The Choice, Bob Woodward's book on the 1996 Presidential campaign, is a well written account of the ins and outs of a primary campaign. It follows both Bill Clinton and Bob Dole from the Dole's early discussions on running for President to his announcement on May 15, 1996 to resign from the Senate. Based on old-fashioned reporting and countless interviews, it's obviously a well-researched piece of work.
As with his later book Shadow, you definitely see Woodward's attachment to the Clintons. Bill is a caring, thoughtful, powerful leader who couldn't understand why people didn't like him after all his successes in the first two years of his presidency. Hillary is a smart, awesome woman who can do no wrong. Bob Dole comes off as a good, decent man, but one who has a hard time being direct or expressing his opinions.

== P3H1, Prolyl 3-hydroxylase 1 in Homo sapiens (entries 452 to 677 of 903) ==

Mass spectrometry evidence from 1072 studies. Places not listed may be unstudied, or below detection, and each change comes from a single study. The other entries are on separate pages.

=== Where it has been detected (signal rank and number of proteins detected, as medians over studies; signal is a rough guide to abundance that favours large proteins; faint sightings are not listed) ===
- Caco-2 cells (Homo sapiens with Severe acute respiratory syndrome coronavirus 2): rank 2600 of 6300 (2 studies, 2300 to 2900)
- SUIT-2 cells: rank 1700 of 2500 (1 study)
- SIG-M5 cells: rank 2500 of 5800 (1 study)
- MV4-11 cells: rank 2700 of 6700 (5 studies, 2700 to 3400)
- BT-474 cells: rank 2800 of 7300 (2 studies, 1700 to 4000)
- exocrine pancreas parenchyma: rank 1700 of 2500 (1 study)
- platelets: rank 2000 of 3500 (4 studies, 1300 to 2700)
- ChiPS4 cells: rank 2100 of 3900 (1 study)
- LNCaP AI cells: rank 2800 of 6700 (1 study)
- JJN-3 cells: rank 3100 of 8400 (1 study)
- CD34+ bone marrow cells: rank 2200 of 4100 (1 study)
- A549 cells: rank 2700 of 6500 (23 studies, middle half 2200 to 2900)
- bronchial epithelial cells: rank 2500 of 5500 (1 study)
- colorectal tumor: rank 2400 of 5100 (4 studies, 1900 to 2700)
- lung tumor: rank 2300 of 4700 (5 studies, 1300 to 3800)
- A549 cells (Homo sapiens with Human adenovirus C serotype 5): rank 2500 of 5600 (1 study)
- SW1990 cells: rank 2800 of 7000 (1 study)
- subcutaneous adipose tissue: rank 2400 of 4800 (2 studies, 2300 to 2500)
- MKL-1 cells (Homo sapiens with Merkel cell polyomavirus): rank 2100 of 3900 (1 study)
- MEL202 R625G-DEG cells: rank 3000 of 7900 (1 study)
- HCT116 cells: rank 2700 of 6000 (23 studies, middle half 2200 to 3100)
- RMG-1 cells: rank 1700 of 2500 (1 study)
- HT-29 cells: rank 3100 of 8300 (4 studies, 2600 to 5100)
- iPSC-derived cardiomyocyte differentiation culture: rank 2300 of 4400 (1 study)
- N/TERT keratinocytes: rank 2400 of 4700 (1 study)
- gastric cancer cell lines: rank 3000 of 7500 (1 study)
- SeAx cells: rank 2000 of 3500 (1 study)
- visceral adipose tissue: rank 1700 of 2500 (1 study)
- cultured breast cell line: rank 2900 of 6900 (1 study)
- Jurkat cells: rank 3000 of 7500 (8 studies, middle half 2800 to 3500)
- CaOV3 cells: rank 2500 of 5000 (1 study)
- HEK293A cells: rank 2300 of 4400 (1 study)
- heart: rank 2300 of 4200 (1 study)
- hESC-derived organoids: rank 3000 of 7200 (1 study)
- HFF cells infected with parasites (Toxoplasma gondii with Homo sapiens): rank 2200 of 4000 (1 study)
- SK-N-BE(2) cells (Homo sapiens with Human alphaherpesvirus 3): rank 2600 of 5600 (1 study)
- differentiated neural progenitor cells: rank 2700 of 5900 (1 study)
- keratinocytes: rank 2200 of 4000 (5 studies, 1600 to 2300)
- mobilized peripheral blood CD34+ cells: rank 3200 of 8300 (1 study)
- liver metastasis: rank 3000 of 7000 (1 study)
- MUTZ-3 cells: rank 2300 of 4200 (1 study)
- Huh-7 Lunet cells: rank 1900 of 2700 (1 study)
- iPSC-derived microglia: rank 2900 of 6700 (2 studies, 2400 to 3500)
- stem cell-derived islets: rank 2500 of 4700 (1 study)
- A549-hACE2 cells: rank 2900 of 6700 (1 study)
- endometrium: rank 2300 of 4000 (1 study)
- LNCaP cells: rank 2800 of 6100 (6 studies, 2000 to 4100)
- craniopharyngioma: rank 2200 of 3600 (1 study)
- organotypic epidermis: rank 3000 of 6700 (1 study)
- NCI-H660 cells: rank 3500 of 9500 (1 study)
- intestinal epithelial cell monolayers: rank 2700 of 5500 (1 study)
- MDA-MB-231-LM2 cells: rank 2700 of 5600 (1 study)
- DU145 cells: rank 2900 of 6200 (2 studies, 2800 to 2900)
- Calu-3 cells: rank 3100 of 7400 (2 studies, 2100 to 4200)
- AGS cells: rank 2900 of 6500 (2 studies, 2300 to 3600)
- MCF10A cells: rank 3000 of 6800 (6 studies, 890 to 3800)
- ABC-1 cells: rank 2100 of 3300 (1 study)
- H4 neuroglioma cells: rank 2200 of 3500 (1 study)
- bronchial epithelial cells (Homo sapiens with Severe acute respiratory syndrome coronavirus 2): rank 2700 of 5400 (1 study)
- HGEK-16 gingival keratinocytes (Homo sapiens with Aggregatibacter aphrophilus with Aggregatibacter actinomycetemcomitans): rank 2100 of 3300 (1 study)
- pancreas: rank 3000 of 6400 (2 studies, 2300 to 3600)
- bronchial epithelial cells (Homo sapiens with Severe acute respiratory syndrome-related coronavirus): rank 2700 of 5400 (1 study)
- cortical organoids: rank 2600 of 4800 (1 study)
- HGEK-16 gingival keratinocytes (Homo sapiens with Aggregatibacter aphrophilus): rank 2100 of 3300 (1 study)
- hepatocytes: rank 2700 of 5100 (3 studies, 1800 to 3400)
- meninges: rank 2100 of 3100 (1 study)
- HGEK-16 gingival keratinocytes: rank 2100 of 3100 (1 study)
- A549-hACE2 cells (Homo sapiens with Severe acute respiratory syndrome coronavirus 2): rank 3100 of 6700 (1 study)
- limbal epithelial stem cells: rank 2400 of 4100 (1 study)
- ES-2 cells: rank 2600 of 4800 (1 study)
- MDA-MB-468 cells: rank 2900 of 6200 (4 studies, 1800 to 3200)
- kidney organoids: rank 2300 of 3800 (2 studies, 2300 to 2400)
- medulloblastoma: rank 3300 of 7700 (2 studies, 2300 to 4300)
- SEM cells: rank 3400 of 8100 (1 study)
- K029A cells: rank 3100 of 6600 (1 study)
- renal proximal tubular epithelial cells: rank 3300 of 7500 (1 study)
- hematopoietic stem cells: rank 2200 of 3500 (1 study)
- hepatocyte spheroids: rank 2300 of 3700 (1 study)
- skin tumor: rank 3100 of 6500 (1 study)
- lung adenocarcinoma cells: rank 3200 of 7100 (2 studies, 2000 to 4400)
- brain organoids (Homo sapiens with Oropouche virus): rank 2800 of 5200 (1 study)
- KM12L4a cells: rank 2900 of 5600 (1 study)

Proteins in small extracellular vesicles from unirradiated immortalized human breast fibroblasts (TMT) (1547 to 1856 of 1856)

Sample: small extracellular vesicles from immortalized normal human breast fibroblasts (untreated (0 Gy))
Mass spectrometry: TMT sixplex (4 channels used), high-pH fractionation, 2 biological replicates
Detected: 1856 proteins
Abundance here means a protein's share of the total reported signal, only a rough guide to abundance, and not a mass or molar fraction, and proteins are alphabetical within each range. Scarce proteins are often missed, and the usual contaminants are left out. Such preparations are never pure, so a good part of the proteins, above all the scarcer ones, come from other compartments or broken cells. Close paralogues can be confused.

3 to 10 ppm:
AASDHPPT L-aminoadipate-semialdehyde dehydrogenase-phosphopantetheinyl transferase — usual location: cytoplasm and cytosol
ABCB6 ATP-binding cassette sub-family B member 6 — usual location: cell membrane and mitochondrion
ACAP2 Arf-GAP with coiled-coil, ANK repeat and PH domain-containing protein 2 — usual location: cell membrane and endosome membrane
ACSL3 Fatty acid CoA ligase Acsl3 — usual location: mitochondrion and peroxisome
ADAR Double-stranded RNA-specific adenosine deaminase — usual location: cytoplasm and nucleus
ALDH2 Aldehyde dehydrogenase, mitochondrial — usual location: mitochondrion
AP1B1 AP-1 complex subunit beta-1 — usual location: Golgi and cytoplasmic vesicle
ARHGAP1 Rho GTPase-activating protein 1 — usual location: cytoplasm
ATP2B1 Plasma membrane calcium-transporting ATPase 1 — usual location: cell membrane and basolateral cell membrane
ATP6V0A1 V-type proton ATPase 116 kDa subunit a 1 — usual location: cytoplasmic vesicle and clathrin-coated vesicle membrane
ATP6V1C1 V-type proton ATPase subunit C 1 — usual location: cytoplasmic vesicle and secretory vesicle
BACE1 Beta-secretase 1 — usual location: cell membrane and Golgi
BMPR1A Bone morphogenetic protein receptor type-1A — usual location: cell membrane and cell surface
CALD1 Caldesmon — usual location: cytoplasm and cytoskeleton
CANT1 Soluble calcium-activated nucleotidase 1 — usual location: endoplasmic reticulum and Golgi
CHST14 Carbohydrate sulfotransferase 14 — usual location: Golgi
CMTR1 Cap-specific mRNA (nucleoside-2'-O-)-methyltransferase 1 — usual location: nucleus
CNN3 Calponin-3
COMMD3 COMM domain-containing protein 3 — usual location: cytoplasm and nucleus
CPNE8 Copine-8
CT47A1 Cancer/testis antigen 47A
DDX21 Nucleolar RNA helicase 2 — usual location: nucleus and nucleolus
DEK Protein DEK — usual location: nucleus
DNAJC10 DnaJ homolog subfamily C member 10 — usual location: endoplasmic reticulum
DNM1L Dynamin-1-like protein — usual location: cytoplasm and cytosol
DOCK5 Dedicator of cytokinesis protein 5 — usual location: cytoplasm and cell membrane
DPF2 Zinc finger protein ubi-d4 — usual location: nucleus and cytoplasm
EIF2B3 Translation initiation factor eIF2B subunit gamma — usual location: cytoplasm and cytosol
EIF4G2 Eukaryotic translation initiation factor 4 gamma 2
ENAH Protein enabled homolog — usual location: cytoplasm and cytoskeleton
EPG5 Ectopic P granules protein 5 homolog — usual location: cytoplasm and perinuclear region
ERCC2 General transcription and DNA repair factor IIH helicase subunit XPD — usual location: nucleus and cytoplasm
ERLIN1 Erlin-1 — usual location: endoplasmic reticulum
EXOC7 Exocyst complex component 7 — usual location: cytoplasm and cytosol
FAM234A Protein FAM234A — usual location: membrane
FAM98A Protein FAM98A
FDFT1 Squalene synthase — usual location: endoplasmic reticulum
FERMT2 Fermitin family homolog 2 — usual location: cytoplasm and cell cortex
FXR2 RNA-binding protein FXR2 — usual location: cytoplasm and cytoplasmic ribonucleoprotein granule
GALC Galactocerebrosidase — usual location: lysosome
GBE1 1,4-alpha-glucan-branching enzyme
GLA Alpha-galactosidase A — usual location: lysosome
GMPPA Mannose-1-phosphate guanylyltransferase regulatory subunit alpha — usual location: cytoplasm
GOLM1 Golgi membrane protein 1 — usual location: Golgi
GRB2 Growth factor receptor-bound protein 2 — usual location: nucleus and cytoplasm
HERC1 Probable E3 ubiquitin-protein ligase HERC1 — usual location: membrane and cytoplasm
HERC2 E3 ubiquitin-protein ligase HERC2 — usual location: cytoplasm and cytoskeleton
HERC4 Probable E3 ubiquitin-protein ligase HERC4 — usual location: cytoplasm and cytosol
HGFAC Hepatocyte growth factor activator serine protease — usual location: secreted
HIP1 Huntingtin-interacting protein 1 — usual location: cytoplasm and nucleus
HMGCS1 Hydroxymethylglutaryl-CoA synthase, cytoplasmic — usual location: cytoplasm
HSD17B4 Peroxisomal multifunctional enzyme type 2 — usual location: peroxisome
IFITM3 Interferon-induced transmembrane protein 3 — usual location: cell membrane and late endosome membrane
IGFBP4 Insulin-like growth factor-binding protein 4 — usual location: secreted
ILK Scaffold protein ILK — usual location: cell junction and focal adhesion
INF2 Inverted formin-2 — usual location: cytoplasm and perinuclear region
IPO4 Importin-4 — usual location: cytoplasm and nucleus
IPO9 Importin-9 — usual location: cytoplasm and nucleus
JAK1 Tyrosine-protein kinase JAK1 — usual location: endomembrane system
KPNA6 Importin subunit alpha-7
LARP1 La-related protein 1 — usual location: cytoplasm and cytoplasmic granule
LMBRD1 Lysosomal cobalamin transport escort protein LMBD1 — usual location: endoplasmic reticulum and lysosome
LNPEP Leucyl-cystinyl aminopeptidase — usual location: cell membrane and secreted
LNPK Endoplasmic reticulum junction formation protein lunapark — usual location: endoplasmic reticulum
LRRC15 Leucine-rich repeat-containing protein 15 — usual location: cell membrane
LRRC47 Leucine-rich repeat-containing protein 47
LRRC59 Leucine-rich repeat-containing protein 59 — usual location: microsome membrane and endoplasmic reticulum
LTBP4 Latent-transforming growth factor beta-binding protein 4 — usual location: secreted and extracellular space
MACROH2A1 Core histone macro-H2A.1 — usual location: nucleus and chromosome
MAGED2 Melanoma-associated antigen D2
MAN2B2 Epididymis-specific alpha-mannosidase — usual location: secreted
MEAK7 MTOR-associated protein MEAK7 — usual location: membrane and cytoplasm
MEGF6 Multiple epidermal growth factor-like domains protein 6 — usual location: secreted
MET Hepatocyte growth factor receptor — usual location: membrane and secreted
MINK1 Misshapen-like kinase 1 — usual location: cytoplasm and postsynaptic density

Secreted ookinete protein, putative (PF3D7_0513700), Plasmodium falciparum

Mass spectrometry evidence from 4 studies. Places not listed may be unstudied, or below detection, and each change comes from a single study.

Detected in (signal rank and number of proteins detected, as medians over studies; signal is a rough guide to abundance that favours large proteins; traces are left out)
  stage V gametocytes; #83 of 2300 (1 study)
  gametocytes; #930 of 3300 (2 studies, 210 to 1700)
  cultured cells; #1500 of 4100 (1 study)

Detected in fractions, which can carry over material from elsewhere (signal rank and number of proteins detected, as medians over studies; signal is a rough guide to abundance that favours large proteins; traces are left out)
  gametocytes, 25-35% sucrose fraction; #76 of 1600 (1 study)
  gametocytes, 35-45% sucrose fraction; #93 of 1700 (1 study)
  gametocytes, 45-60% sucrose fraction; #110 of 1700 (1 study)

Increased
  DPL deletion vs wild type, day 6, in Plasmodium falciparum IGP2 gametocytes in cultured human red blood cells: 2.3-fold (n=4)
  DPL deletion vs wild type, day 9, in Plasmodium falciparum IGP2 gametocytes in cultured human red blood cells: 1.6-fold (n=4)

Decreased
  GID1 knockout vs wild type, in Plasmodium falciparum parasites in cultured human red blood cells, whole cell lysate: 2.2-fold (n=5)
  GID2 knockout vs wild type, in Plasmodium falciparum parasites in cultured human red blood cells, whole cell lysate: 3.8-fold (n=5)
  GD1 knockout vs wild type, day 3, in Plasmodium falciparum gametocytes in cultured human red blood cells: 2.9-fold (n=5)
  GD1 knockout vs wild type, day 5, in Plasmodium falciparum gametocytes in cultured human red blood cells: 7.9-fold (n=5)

With the advantage of reading this 20 years after its publication, it's fun to see some of the familiar names pop up. Before picking Jack Kemp as his running mate, Dole's short list included Dick Cheney, Don Rumsfeld, and Tom Ridge, who all eventually served under George W. Bush. Bush also makes a three paragraph appearance as the first-term governor of Texas who endorses Dole just before the Texas primary. Perhaps most prescient is where Woodward, in the span of 30 pages, says that Colin Powell would make a good Secretary of State.
Even though Woodward's political leanings are clear, the book presents a fair portrait of the campaigns and those involved that any political junkie would enjoy.